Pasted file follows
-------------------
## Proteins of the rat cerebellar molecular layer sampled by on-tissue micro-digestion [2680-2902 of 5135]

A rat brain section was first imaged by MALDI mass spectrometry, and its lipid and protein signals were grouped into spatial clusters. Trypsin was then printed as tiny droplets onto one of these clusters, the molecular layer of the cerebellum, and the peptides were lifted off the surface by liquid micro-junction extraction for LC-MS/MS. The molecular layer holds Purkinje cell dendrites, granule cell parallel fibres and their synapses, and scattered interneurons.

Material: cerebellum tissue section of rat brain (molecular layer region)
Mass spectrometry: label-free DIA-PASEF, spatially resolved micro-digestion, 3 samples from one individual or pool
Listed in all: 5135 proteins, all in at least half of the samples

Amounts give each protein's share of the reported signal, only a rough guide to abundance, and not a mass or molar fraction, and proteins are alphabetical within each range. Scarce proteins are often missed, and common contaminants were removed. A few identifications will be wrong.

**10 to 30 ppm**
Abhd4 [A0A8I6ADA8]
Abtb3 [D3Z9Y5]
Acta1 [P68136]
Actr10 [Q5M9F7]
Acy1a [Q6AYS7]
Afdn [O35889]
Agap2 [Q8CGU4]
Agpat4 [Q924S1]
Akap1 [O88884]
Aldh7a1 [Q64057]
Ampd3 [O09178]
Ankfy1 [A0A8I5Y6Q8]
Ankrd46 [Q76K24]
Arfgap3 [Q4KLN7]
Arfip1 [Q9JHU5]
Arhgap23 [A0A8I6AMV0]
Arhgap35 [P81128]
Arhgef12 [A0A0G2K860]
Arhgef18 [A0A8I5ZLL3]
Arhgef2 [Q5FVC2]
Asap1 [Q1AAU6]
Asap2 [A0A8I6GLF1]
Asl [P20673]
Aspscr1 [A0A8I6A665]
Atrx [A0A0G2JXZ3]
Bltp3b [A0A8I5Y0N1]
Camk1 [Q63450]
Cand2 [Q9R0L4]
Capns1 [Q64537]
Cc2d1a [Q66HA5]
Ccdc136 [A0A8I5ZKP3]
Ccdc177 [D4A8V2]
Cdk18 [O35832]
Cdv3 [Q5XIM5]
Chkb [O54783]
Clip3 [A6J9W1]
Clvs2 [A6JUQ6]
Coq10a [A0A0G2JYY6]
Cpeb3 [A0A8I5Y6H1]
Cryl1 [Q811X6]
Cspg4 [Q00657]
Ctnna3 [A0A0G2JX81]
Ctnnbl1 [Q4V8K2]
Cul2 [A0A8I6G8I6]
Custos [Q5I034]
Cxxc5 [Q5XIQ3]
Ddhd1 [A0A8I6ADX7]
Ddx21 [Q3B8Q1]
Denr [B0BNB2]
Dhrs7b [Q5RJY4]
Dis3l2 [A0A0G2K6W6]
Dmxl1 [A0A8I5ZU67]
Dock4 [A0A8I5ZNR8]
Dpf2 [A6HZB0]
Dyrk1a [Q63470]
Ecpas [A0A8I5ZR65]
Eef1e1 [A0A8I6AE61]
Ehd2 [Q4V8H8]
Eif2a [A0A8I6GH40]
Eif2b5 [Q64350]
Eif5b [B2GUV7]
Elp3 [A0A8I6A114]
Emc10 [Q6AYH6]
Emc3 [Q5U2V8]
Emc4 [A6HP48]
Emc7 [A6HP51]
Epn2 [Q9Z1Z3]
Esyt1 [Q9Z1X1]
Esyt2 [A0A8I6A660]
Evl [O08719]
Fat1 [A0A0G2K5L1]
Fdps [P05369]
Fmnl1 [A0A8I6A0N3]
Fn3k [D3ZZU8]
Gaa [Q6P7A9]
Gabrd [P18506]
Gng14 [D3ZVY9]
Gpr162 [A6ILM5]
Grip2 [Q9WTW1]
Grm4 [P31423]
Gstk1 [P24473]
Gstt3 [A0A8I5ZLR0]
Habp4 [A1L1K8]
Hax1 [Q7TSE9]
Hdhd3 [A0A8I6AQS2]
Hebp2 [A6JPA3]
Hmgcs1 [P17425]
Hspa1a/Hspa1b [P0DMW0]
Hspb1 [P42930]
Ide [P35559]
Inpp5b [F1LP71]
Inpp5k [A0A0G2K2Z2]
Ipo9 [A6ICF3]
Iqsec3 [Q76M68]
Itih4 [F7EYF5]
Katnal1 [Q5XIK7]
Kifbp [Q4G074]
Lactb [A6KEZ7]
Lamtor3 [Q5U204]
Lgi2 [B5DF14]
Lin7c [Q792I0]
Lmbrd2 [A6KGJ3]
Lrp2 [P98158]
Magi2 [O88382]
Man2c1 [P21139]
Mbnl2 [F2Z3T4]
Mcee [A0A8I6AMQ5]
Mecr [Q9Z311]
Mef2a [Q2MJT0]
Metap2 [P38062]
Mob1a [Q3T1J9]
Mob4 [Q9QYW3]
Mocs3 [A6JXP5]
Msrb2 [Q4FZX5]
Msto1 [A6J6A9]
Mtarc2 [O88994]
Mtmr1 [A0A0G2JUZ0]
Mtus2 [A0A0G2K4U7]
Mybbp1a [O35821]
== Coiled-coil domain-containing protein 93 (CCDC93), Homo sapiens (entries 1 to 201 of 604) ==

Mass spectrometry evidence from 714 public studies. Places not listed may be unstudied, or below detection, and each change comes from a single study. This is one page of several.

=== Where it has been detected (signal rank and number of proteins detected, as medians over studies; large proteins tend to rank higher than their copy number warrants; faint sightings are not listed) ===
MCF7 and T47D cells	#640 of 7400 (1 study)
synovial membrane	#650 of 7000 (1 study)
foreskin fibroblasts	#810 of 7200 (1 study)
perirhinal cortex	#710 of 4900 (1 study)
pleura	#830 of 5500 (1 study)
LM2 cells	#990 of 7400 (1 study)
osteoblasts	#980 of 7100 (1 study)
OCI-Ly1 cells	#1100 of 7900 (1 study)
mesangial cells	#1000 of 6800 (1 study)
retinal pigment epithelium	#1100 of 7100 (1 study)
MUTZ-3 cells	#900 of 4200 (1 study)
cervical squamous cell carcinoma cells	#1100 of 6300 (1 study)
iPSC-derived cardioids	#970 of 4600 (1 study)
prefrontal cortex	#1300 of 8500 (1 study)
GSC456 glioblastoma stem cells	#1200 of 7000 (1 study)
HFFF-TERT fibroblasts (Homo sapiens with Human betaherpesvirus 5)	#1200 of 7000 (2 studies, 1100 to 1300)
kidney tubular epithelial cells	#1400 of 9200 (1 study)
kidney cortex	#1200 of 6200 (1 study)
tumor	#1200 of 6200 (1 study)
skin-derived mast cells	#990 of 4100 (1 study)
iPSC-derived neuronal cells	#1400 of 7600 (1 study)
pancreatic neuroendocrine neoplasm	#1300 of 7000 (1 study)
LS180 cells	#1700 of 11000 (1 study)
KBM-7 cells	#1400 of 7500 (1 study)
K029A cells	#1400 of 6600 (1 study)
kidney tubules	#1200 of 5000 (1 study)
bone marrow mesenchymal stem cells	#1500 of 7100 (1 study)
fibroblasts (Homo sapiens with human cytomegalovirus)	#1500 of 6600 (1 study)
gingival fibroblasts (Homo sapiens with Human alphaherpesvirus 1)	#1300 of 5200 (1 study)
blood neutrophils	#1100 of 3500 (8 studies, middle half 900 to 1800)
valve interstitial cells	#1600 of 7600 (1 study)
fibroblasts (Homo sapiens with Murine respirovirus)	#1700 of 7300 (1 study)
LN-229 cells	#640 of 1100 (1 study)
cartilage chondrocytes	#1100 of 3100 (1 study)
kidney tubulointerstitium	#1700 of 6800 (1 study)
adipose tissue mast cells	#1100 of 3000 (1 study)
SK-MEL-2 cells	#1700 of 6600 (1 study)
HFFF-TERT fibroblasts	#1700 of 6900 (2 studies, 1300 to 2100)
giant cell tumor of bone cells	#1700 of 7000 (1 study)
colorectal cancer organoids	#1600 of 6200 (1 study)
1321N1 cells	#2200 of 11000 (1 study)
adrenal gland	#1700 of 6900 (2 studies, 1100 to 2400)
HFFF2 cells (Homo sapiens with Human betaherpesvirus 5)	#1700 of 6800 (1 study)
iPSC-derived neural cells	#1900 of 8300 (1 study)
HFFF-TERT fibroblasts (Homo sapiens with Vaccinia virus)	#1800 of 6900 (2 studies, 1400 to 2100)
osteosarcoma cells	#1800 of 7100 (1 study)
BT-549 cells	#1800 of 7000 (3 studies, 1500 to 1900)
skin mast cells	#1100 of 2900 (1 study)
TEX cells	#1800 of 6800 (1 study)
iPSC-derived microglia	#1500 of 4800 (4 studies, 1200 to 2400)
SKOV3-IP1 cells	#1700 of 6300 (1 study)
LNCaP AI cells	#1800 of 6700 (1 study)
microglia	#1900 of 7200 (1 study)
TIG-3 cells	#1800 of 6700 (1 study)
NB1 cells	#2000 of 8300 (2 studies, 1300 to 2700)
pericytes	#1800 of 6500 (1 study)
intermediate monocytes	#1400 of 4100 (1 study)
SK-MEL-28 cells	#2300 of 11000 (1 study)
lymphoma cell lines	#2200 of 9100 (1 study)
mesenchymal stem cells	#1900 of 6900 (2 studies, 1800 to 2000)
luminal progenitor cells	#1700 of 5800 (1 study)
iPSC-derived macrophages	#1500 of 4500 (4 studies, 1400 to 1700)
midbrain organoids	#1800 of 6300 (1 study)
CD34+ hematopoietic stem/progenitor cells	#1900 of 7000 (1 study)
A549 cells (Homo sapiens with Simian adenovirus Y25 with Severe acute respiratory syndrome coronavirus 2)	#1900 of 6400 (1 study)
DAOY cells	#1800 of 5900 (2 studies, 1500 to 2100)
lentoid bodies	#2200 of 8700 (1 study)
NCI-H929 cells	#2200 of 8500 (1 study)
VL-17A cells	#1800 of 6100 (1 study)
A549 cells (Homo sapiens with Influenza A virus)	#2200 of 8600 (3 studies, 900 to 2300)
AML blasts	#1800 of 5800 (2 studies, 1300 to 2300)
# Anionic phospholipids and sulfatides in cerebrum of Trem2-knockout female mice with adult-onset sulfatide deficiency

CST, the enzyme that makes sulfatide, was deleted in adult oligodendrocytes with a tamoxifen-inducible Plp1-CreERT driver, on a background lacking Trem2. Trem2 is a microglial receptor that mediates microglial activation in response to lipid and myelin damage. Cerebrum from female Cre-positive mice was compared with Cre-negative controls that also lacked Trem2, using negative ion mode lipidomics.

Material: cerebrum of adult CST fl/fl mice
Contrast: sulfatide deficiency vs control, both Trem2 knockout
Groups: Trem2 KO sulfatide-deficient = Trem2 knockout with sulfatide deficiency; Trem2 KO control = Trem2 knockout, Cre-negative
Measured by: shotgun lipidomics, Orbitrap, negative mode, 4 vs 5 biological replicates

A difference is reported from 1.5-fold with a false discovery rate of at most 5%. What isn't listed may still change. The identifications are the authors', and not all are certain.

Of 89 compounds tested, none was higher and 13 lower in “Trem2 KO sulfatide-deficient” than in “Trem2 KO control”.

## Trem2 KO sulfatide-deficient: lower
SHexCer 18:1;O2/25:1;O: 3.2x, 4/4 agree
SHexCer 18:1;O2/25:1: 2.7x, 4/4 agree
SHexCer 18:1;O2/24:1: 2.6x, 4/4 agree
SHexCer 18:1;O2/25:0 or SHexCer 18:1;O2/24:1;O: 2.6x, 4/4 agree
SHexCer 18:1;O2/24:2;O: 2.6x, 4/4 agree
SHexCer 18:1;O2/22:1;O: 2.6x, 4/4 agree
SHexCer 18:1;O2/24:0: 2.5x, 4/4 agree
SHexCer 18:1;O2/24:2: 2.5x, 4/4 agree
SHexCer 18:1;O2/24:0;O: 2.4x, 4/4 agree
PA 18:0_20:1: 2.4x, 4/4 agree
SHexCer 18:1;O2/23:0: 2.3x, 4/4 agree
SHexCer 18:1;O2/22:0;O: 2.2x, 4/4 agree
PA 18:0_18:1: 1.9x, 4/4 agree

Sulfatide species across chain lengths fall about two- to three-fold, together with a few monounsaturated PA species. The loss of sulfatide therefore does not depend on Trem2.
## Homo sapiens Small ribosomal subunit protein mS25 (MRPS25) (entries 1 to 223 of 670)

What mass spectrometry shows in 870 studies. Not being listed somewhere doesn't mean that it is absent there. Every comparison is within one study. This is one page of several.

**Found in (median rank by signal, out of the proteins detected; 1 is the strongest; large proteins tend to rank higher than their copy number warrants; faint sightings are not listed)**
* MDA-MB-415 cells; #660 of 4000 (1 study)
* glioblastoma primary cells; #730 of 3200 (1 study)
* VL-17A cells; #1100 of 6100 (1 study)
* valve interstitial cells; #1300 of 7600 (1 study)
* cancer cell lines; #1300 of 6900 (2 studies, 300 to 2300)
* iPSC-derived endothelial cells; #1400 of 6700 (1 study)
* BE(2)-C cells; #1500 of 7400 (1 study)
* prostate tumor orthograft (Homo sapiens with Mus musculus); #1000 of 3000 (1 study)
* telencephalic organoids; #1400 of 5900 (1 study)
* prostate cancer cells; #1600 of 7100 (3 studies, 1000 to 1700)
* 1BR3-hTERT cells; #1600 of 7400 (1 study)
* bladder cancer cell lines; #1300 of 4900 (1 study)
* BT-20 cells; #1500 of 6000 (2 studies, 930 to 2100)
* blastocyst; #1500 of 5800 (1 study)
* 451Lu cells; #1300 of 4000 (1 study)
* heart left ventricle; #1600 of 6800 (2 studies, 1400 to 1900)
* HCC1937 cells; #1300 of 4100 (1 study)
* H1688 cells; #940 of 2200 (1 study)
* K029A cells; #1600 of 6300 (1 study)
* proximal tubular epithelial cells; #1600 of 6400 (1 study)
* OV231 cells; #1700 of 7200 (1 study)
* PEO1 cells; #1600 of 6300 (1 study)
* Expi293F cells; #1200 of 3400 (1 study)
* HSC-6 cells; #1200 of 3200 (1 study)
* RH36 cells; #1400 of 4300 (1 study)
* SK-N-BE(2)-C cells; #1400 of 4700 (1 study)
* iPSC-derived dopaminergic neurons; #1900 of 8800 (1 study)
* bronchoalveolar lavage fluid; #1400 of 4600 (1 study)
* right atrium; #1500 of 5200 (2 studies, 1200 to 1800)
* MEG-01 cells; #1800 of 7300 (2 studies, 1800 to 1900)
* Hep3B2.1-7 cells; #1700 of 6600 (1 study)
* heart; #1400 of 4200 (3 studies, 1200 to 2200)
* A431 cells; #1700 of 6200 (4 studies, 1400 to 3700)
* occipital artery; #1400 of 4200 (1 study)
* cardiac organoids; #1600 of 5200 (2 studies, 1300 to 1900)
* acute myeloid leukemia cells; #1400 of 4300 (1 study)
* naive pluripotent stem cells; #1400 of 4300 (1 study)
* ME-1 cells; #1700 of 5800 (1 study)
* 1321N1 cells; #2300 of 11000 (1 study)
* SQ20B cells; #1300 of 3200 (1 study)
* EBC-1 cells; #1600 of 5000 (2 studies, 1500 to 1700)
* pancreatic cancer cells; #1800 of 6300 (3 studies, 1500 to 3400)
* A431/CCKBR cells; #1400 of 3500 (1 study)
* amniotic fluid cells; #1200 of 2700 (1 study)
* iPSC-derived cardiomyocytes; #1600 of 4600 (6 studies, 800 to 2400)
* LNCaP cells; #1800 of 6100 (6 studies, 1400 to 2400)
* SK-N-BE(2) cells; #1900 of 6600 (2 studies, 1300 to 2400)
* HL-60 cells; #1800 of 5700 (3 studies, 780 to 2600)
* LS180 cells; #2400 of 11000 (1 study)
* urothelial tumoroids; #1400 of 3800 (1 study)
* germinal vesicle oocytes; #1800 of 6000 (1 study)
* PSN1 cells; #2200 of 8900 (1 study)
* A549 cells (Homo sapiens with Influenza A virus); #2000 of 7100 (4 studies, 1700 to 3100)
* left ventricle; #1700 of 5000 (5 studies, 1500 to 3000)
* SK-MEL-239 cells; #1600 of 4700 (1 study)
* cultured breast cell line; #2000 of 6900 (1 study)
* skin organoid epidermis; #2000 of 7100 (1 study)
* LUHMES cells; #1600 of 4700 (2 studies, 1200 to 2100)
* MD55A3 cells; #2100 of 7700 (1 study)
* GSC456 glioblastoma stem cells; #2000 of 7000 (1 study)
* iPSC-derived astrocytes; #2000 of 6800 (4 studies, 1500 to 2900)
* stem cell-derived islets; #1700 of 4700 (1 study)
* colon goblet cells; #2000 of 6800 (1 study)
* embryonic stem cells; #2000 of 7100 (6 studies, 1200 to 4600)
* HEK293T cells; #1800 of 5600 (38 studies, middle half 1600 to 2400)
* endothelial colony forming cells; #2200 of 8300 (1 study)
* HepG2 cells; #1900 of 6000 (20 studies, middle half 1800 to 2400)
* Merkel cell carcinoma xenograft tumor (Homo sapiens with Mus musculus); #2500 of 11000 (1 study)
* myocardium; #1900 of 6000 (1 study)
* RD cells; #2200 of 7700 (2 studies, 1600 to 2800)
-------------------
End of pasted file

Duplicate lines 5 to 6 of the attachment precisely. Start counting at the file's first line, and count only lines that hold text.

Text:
Listed in all: 5135 proteins, all in at least half of the samples

Amounts give each protein's share of the reported signal, only a rough guide to abundance, and not a mass or molar fraction, and proteins are alphabetical within each range. Scarce proteins are often missed, and common contaminants were removed. A few identifications will be wrong.